Animal Symbolism in Slavic cultures: Wolf, Bear, Fox and Hare

Animals are mans best friend and this is their symbolism in our cultures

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Animals always played a important role among Slavic people. Animals such as wolves, bears, hares or foxes thanks to the wide area of distribution firmly entrenched themselves in various legends, stories, mythology and art of Slavic people. In Christianity wolf was associated with evil spirits but still most of these animals left a strong mark on our cultures.

Bears have also left such a strong symbolic impact that today most of people when you would mention Russia would first think of a bear as it’s symbolism, but there are also other Slavic regions (like Lika region, Croatia) where bears are a symbolic animal that is representing the whole area. Now we will analyze each of them separately:


Wolves had a enormous effect on Slavic populations, hence all the legends about werewolves. During early Christianity spread upon this lands, it was banned to eat wolf flesh because it was believed you would become a werewolves afterward. Wolf was always associated with a character of a “stranger”, he was never able to live with people. Early Christians saw him as a devils dog, he who owned the dark forest with it’s wolf-pack. To Slavic pagans wolf was associated to Slavic god Veles and as such he was a symbol of wild untamed nature but still it was an animal which villagers respected, mostly out of fear.


These little critters were usually given also a male “phallic” role in their symbolism. It was the symbol of fertility but also shamanism and ancient drug usage. Some local folk legends say that if a married woman would dream a hare it would mean she would give birth to a son in near future. Rabbit is largely considered being unclean, and speed of a hare is associated with quite a negative sign: if hare runs along the mans house, expect fire.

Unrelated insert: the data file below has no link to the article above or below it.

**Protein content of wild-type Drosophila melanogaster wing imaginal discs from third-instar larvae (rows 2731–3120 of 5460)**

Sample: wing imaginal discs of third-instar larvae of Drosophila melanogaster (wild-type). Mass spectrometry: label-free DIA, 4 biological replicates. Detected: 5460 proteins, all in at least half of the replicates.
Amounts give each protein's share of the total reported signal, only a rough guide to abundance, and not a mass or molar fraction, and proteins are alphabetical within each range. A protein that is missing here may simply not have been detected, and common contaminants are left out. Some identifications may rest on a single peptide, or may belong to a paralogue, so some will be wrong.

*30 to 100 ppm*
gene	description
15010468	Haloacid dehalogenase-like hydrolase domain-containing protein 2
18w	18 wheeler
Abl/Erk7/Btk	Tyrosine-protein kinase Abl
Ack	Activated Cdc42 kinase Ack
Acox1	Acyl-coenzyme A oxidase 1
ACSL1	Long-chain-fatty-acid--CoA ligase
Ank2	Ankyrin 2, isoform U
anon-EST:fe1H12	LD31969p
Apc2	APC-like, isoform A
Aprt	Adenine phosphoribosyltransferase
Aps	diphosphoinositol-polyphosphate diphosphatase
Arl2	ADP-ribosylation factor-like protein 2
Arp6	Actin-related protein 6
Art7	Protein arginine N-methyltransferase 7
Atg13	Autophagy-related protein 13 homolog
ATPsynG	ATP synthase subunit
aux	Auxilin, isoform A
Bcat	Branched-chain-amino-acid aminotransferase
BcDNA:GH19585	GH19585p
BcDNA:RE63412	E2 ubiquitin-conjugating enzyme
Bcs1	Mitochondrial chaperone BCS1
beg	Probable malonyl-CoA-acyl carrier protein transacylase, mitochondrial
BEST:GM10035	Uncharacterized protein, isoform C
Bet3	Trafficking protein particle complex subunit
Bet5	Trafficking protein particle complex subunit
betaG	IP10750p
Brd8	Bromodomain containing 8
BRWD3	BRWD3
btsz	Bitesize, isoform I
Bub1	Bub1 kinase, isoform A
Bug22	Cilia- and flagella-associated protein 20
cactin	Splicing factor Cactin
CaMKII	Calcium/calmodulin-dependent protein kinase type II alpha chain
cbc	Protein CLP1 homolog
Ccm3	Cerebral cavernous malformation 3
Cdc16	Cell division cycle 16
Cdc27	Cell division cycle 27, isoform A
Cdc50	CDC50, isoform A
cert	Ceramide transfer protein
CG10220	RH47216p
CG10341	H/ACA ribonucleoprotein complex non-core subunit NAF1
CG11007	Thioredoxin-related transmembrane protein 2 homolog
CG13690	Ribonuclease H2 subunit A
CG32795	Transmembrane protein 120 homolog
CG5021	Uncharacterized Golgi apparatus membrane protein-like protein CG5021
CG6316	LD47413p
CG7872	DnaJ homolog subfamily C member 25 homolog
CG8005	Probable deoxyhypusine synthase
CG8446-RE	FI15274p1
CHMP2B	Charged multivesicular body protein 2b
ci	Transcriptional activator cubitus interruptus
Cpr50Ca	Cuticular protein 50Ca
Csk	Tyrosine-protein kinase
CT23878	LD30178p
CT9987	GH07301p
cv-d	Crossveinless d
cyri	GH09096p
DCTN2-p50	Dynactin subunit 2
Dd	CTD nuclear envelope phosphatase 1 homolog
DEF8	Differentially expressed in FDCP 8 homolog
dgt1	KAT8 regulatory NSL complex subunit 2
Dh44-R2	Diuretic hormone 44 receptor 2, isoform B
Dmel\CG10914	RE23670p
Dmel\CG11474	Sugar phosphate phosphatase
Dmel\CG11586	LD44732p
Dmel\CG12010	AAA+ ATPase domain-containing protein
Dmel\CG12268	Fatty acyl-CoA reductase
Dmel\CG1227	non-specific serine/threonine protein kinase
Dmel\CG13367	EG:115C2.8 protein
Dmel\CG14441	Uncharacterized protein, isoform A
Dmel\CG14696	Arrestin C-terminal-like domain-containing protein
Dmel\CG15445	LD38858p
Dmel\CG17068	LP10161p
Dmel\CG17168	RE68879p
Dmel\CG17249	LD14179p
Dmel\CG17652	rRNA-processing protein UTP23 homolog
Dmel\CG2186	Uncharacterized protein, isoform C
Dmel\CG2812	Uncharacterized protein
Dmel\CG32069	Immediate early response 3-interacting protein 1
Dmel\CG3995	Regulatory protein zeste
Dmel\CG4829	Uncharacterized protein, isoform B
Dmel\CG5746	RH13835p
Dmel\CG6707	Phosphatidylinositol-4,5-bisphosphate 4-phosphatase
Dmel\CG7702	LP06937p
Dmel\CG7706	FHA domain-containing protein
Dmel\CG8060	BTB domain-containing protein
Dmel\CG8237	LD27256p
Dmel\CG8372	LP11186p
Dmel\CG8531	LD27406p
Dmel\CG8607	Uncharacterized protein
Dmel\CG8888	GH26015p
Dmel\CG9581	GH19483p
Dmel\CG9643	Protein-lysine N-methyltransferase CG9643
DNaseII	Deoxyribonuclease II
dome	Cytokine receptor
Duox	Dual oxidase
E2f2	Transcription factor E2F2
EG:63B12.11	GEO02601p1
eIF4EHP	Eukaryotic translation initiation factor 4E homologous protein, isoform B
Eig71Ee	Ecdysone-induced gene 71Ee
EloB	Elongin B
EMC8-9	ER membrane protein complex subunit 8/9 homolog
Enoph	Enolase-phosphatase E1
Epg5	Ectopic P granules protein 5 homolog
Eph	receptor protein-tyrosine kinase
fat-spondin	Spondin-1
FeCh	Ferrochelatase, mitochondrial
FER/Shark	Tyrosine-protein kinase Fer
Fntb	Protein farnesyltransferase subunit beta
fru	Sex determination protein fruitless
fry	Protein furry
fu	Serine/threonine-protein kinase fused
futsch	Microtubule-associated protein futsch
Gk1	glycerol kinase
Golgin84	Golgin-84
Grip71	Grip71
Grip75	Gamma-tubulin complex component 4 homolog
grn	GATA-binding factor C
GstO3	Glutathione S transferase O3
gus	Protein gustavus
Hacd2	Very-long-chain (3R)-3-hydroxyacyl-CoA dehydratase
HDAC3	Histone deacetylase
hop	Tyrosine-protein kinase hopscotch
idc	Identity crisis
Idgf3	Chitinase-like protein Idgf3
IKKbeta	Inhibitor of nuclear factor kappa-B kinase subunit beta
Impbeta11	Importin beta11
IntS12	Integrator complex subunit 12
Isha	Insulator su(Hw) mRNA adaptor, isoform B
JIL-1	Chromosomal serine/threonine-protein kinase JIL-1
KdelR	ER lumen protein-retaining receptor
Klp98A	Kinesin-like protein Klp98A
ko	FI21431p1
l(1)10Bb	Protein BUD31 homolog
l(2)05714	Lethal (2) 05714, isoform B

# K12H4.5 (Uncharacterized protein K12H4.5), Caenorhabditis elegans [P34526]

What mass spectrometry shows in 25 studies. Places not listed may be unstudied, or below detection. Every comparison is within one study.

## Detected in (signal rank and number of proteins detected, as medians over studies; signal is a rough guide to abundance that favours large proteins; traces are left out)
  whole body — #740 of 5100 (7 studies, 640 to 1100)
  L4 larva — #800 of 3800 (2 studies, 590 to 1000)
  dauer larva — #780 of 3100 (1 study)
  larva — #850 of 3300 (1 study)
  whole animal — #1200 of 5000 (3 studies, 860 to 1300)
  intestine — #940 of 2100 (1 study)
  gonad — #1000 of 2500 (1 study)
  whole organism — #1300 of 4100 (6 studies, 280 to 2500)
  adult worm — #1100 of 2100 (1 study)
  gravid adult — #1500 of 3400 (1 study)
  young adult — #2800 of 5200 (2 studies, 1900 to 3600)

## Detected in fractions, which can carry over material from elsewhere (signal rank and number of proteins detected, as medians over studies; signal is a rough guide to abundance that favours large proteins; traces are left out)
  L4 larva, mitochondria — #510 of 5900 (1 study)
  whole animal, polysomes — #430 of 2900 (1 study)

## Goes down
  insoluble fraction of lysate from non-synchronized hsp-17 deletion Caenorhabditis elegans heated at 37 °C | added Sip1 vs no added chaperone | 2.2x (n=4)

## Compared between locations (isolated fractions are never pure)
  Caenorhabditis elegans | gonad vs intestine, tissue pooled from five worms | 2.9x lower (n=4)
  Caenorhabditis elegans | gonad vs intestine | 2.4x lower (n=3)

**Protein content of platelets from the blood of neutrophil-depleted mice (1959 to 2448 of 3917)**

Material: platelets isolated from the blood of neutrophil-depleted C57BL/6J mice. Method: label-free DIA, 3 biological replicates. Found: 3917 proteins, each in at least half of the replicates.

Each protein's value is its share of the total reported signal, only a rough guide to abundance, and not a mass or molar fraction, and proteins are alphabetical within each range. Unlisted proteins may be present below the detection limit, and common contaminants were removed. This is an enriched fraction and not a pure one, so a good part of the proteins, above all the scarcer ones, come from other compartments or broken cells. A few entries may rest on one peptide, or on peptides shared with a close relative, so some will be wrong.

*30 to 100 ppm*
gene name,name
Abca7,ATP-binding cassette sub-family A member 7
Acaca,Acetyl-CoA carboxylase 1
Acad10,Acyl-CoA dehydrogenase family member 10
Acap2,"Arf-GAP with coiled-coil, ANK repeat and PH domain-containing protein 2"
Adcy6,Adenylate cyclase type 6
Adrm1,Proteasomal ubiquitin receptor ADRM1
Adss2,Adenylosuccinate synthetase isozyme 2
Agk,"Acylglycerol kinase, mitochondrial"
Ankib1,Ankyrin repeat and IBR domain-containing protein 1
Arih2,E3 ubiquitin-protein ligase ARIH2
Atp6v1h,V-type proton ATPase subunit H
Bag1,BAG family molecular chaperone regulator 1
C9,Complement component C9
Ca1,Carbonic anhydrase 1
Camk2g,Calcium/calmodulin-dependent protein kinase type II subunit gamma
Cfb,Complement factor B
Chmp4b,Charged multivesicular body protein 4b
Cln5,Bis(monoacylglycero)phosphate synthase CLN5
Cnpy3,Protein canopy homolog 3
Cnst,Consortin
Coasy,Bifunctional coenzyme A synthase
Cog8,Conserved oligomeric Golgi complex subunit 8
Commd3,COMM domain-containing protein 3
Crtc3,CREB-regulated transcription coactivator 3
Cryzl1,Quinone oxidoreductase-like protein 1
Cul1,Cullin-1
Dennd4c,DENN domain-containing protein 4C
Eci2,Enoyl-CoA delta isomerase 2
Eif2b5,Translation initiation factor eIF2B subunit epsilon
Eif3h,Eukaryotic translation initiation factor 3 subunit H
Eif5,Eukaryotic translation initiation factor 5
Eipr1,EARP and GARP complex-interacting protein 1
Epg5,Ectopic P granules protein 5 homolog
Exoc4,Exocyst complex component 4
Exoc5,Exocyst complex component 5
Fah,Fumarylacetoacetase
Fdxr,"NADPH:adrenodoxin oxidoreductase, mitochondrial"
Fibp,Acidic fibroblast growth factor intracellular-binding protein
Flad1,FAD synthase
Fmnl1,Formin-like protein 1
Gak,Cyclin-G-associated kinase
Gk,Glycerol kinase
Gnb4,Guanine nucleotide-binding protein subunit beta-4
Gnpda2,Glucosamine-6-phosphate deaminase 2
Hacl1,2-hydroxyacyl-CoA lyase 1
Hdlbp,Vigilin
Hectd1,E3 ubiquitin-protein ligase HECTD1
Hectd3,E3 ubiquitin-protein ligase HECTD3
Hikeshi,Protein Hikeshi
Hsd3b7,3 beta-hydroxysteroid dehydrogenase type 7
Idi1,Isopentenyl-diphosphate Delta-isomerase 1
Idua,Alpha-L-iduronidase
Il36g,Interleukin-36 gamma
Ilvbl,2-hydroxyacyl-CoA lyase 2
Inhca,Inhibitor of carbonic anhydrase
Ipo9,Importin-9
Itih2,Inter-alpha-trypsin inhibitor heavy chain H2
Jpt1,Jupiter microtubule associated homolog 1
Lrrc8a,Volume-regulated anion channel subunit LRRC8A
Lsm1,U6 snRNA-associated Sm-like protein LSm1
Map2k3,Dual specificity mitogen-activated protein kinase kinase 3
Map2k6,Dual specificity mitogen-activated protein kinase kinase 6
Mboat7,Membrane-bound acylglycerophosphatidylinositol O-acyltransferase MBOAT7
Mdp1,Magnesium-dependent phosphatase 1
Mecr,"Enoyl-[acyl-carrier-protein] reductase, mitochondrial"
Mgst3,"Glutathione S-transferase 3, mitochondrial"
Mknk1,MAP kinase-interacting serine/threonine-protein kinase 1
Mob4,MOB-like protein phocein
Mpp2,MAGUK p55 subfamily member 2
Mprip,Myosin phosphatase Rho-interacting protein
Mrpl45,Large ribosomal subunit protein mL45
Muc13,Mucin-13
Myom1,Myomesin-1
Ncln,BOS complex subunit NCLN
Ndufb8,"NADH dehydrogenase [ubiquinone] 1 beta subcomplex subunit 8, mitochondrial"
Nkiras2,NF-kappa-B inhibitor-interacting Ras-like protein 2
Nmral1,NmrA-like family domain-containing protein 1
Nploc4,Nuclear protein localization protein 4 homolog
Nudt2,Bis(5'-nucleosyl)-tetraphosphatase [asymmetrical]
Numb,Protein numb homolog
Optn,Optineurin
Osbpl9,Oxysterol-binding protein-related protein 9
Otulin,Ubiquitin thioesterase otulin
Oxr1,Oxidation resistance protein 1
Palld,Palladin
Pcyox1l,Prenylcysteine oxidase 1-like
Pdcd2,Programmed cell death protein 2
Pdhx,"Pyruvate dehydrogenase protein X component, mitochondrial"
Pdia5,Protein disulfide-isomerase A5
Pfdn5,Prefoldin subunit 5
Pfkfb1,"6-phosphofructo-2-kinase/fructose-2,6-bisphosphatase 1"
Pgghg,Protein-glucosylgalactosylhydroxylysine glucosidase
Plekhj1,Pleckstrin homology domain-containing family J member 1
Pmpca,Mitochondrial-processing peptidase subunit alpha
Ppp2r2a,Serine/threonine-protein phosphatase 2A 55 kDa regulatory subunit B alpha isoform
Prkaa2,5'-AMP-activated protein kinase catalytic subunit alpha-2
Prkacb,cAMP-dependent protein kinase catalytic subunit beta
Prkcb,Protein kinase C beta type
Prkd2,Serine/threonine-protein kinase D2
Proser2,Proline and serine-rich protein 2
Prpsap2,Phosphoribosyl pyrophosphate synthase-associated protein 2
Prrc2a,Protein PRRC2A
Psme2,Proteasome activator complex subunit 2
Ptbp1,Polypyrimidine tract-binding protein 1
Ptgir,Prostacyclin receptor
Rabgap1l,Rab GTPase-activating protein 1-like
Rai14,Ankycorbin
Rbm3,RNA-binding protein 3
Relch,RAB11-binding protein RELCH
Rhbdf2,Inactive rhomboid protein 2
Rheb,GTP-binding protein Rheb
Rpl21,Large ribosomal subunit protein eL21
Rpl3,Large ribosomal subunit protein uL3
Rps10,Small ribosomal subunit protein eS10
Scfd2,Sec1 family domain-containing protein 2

The most popular character of Russian folklore, a fox. It’s sly and quirky so it could cheat anyone, thanks to its skill where she is able to circle around the legs (like cat), she is stronger than a wolf or a bear in folk tales because of it’s deceptive skills. In many folk tales this dodgy animal with a sharp wit and mischievous behavior tricks peasants. But this was foxes own downfall, because hunters started hunting them for trophy and their fur or paw bracelets became a relic that would bring wealth and prosperity to owner.


Thanks to the many human-like bear habits, and the ability to stand on its hind legs, the old Slavs believed that the origin of man and bear are closely related. There was a legend among Kievan Rus (after their baptism) that bear was a human wrapped in a beast because of his deadly sin. This is why in old times it was a taboo to eat bears meat. The bear was naturally considered as a very clever animal, so any amulet containing his hair, or even other “parts”, brought not only success, but also the added wisdom to it’s wearer.

What do you think?

What do you think?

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